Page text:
Sometimes my paintings are simply about the physical appearance of the topic, but more often now it is the concept or philosophy that I want the painting to show. “Concept” is becoming more interesting to me than subject matter. Rather than just reproducing a photo in paint, there can be a meaning beyond simple appearance. Does it express an attitude, an opinion, a concern, a joke, a viewpoint? It is the concept that keeps my interest for the weeks needed to complete a painting. The increasing complexity of my painting keeps me enthralled. That focus then reflects back into my sketches, watercolours and acrylics, and ultimately into how I pay attention to seeing.


A sunset is never ‘just another sunset’ any more.

Arts Gallery Exhibition, Oct 15-Nov 14/20

"Art for the Love of It"

In 2017...

Artist Jean Kiegerl 


Jean has participated in Art Walk for the past 5 years. In addition to being an artist, Jean keeps busy in the in the Community as Vice- President of the Nicola Valley Community Arts Council. As a volunteer, she set up programs for weekly painting sessions at the Library and now three outdoor painting days at the Corbett Lake Lodge.


More of her work is on her website -


Interview with Jean, 2017

What inspires your work?

A certain quality of light - a reflection, a transparency, light shining through or glowing. It calls me and makes me want to paint that glow. I paint in a realistic style, sometimes impressionistic, trying to catch that glow. It seems to work best for me in oil paint, rather than watercolour or acrylics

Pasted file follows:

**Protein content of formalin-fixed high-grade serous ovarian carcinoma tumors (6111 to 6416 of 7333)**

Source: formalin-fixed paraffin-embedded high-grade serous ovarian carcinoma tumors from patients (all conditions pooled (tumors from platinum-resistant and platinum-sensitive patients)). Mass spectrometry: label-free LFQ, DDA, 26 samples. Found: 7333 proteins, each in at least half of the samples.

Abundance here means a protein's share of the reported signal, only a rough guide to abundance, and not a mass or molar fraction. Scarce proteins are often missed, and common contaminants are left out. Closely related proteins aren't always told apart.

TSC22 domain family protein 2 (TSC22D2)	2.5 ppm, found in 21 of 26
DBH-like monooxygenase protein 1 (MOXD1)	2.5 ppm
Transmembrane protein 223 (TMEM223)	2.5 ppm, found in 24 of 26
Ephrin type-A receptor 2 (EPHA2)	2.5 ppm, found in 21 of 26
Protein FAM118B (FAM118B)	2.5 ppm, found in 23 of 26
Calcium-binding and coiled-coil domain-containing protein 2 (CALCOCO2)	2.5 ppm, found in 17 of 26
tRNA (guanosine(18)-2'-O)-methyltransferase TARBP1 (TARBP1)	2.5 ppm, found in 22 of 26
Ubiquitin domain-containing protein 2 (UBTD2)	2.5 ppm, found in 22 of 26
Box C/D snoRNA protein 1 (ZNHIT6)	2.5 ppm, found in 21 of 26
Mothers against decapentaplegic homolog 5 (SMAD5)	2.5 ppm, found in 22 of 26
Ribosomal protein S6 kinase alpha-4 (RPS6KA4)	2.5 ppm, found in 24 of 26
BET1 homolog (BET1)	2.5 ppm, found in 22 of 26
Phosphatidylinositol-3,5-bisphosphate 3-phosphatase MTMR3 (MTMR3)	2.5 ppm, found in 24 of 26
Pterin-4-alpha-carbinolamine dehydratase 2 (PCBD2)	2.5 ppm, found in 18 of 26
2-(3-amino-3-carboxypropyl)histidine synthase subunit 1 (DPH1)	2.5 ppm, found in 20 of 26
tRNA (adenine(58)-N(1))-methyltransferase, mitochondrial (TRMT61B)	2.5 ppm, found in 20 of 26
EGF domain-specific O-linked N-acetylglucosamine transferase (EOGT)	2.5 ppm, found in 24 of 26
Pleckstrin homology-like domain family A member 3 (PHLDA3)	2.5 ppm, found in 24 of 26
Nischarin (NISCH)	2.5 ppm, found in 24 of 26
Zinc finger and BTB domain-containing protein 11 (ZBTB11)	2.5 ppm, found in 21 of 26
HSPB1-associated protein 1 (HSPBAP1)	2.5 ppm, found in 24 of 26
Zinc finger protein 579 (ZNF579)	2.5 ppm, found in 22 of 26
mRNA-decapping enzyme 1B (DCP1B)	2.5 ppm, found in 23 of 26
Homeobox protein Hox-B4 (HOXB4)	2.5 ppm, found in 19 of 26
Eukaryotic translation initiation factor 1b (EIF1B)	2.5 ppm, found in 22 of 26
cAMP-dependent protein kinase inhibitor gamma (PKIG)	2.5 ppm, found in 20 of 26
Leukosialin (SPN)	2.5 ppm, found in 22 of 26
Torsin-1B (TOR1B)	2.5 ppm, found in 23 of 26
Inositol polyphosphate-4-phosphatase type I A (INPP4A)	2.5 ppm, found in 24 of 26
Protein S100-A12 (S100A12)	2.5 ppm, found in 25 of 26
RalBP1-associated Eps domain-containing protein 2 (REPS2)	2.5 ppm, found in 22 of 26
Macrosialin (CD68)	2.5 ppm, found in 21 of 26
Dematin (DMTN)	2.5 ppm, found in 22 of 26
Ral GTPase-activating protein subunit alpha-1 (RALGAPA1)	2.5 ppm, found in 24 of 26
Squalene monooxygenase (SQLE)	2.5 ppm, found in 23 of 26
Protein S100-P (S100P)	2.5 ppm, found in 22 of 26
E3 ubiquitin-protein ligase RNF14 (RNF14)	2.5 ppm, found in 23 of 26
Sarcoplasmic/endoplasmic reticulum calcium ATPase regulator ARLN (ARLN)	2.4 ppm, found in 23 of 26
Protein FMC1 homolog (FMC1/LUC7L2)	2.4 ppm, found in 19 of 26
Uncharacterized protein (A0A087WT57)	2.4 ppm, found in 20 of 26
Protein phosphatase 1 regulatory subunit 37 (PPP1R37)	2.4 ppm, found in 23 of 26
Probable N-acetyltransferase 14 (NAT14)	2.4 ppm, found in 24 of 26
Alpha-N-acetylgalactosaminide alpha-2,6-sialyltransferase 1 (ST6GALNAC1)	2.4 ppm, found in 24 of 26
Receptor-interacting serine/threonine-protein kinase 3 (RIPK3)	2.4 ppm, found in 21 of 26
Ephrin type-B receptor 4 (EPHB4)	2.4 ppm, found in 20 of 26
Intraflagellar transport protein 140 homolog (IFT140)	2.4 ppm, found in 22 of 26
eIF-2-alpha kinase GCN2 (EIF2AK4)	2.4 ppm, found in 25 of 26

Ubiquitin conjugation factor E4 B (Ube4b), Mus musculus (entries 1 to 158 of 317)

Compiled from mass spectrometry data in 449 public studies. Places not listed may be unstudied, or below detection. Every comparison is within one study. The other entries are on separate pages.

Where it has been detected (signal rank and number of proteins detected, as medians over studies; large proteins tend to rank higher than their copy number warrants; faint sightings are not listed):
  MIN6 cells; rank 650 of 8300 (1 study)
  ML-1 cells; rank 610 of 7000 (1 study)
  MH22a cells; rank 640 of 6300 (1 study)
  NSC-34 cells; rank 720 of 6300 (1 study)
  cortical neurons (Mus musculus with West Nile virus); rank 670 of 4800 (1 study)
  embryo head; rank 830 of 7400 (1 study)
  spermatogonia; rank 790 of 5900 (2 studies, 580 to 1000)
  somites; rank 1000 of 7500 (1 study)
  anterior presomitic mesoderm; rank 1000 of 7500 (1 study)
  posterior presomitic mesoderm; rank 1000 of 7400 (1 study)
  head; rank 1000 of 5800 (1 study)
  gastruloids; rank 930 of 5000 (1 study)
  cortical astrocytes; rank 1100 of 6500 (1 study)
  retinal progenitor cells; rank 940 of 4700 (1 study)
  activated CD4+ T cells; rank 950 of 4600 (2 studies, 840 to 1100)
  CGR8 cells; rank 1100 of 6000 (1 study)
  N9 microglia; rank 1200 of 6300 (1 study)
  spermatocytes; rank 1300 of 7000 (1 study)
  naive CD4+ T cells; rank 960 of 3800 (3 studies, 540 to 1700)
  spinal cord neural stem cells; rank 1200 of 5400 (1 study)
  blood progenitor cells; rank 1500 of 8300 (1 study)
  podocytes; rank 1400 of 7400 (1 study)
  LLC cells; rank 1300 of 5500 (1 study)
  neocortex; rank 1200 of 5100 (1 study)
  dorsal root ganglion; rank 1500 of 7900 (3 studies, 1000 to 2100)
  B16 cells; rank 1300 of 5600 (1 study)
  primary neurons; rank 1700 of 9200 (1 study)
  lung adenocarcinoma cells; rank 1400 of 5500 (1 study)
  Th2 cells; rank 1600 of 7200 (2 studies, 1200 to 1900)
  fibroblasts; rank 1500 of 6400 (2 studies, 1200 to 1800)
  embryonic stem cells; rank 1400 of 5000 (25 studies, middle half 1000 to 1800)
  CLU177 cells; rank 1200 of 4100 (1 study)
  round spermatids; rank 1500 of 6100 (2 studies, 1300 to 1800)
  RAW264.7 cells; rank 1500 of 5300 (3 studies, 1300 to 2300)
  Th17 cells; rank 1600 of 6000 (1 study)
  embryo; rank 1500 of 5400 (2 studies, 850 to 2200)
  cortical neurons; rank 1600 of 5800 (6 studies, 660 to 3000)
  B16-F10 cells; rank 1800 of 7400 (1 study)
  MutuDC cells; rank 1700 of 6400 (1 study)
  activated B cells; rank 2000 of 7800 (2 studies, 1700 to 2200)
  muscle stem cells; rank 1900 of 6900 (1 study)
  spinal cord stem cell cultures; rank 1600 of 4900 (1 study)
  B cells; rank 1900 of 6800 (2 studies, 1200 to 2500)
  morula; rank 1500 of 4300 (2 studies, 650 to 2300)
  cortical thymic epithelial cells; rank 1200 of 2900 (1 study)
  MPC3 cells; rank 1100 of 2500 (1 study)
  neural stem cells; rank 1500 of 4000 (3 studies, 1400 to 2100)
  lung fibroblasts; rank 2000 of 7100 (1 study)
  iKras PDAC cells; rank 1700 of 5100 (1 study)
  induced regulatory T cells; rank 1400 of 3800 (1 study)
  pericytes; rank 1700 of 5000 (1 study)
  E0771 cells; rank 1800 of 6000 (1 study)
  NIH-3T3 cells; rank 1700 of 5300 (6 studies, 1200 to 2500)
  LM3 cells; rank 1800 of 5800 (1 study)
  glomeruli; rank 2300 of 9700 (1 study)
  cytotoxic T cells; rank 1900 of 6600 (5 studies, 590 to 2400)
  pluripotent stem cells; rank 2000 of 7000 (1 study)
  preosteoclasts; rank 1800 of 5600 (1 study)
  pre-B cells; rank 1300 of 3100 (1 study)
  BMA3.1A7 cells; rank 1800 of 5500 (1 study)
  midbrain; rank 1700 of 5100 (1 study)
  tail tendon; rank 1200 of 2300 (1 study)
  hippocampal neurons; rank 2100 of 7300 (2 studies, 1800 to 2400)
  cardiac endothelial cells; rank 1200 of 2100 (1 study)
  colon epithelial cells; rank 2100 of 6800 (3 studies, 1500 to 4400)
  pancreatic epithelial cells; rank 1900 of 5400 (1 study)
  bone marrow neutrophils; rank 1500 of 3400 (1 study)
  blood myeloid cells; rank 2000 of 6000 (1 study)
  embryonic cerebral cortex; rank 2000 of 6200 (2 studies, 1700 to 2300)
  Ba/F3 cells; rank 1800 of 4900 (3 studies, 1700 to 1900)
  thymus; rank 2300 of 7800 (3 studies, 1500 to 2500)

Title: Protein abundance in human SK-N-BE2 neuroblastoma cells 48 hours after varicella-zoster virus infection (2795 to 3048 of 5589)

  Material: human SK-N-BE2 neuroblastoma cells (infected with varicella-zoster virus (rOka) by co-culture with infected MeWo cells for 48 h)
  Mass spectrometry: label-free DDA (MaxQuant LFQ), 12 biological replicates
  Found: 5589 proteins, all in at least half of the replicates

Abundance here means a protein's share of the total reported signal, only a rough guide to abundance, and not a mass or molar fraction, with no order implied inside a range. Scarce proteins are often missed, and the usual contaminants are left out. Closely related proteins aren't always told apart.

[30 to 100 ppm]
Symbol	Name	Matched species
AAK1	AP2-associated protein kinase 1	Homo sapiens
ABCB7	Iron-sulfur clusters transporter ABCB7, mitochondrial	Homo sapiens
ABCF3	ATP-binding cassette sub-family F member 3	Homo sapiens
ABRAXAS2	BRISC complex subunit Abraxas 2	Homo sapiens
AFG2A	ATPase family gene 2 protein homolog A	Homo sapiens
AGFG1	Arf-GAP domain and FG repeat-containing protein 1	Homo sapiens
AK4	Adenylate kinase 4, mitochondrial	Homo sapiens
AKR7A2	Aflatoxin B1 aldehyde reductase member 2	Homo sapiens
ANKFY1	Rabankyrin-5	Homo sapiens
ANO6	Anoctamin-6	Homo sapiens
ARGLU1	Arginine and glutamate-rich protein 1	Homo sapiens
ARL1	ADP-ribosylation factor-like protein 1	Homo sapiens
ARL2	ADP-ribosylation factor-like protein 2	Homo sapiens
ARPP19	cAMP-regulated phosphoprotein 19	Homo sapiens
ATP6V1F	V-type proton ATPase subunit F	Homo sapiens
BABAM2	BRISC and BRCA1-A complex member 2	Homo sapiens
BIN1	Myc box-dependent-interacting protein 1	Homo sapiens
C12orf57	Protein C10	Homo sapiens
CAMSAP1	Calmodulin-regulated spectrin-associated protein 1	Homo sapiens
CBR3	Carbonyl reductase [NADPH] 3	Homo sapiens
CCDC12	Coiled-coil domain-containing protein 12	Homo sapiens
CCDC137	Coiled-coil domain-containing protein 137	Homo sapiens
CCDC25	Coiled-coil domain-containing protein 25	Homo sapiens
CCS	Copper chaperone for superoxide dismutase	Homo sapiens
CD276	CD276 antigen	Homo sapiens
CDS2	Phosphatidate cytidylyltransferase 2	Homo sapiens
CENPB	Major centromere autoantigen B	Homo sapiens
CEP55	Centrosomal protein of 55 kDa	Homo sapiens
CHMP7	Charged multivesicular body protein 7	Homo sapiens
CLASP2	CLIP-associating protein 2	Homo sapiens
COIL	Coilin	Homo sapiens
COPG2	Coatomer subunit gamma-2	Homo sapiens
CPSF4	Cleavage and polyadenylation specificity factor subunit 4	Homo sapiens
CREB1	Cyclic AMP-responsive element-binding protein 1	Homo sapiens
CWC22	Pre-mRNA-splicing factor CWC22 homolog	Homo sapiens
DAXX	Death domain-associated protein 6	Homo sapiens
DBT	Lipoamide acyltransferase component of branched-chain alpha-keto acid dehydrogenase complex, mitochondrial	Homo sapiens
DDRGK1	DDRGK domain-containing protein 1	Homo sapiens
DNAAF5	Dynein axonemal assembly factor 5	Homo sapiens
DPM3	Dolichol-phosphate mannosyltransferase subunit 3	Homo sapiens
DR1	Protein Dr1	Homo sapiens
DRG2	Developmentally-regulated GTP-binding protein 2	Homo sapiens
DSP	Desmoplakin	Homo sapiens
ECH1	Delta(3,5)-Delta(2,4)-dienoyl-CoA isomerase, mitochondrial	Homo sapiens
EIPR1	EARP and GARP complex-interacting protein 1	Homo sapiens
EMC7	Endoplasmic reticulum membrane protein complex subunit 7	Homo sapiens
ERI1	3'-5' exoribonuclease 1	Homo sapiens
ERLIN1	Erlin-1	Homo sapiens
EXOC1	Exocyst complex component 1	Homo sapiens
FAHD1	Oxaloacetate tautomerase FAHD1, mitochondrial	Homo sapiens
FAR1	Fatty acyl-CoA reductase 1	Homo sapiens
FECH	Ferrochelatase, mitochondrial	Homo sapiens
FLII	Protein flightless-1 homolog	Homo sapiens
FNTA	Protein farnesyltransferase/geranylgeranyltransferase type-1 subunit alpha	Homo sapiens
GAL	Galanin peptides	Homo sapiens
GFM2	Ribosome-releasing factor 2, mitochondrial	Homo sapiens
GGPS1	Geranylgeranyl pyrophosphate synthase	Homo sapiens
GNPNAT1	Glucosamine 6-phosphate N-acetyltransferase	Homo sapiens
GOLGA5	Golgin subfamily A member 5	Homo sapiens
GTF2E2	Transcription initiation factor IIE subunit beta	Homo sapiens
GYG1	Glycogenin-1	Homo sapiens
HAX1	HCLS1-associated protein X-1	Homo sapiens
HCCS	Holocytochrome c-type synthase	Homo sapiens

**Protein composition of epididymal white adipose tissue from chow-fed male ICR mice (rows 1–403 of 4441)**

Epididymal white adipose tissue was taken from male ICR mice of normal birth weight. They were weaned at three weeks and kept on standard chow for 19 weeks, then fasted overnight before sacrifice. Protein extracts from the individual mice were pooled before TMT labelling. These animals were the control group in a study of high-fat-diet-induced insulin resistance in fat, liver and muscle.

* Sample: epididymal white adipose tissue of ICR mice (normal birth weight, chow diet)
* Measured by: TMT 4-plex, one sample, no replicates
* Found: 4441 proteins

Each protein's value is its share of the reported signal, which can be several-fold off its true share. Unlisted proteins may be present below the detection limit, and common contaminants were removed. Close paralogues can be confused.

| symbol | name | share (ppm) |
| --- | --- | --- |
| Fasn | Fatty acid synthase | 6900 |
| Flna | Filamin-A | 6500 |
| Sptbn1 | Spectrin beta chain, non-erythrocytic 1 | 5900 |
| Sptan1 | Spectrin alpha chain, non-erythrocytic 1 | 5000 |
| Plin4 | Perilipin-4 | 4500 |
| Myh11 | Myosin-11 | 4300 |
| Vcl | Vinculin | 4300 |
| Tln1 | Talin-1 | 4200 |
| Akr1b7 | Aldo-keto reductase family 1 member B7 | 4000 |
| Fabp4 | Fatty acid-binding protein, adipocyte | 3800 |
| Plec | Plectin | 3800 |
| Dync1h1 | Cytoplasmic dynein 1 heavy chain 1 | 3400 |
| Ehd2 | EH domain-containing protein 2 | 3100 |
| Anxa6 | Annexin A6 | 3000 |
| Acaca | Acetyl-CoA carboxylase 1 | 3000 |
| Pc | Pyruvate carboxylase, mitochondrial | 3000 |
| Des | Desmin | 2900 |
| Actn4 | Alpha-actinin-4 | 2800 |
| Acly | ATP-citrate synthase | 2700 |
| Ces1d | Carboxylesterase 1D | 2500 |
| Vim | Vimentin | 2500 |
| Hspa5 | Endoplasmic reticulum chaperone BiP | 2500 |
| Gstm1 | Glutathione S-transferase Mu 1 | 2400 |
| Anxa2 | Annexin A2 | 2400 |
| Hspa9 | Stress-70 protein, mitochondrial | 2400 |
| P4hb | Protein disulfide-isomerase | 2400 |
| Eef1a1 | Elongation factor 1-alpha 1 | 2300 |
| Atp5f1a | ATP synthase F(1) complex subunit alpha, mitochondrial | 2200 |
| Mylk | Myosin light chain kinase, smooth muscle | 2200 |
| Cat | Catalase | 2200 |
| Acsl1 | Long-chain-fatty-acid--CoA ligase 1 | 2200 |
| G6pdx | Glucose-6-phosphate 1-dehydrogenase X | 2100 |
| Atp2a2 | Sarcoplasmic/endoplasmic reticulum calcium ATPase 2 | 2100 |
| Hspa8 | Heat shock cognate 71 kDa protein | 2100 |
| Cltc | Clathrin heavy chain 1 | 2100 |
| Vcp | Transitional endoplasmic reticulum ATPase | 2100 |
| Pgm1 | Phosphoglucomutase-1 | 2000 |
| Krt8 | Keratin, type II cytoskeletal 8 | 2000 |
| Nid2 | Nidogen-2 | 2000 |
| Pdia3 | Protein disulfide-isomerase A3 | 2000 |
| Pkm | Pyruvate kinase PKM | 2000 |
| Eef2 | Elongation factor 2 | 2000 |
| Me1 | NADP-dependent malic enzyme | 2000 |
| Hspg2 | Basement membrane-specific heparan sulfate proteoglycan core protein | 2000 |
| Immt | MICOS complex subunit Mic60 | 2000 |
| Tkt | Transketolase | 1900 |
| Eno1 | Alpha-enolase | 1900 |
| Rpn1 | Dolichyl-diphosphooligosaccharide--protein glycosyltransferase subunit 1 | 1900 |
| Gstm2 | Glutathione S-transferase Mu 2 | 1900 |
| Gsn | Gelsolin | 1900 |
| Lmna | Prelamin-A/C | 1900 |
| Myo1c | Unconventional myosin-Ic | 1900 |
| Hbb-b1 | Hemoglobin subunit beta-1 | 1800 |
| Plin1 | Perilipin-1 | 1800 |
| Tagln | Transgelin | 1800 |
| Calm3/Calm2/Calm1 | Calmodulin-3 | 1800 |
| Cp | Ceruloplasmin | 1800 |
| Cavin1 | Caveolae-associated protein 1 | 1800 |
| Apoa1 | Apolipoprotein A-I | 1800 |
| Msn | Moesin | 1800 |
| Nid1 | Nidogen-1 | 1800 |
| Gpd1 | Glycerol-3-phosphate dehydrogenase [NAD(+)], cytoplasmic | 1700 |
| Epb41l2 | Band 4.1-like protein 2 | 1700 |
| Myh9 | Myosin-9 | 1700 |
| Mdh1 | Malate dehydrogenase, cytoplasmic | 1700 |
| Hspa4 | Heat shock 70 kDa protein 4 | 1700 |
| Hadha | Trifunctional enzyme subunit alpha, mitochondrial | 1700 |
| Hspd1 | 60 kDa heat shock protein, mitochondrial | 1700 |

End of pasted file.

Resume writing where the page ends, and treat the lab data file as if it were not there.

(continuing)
Who is your favourite visual artist and why?  

Caravaggio (Italian, early 1600s) - Caravaggio really knew how to make his paintings glow. He invented a way of painting in many transparent layers to create that effect. Unfortunately, he was such a street-fighting gangster that he was always in trouble and died in exile - only 60 paintings have survived. Nonetheless, he was the one who started the revolution in painting - Rembrandt, Vermeer and all the others can thank him for that.


What is the most amount of time you’ve spent on one piece?

The oil paintings that really glow take about a year, since they need a week to dry enough between each of the many transparent layers. This makes it a challenge to keep the image in mind, so I work from my own photographs to remind me of the original glow that inspired me.


Is there anything new you are working on this year? 


I have done many small oil paintings to learn the layering technique to make the paintings glow. Now I want to paint larger works and to take on the challenge of painting people. Eventually I would like to paint women doing interesting things in the world. In most paintings of women, they are just something to be looked at, much like a vase of flowers. Men are usually shown doing something or being something (labourer, hunter, king, etc.) For paintings of men, just being sexy to look at is not sufficient, there is always a bigger life story shown or implied. That is the social politics of traditional art, but artists should move beyond that archaic notion. That is the long-range challenge I have set for myself.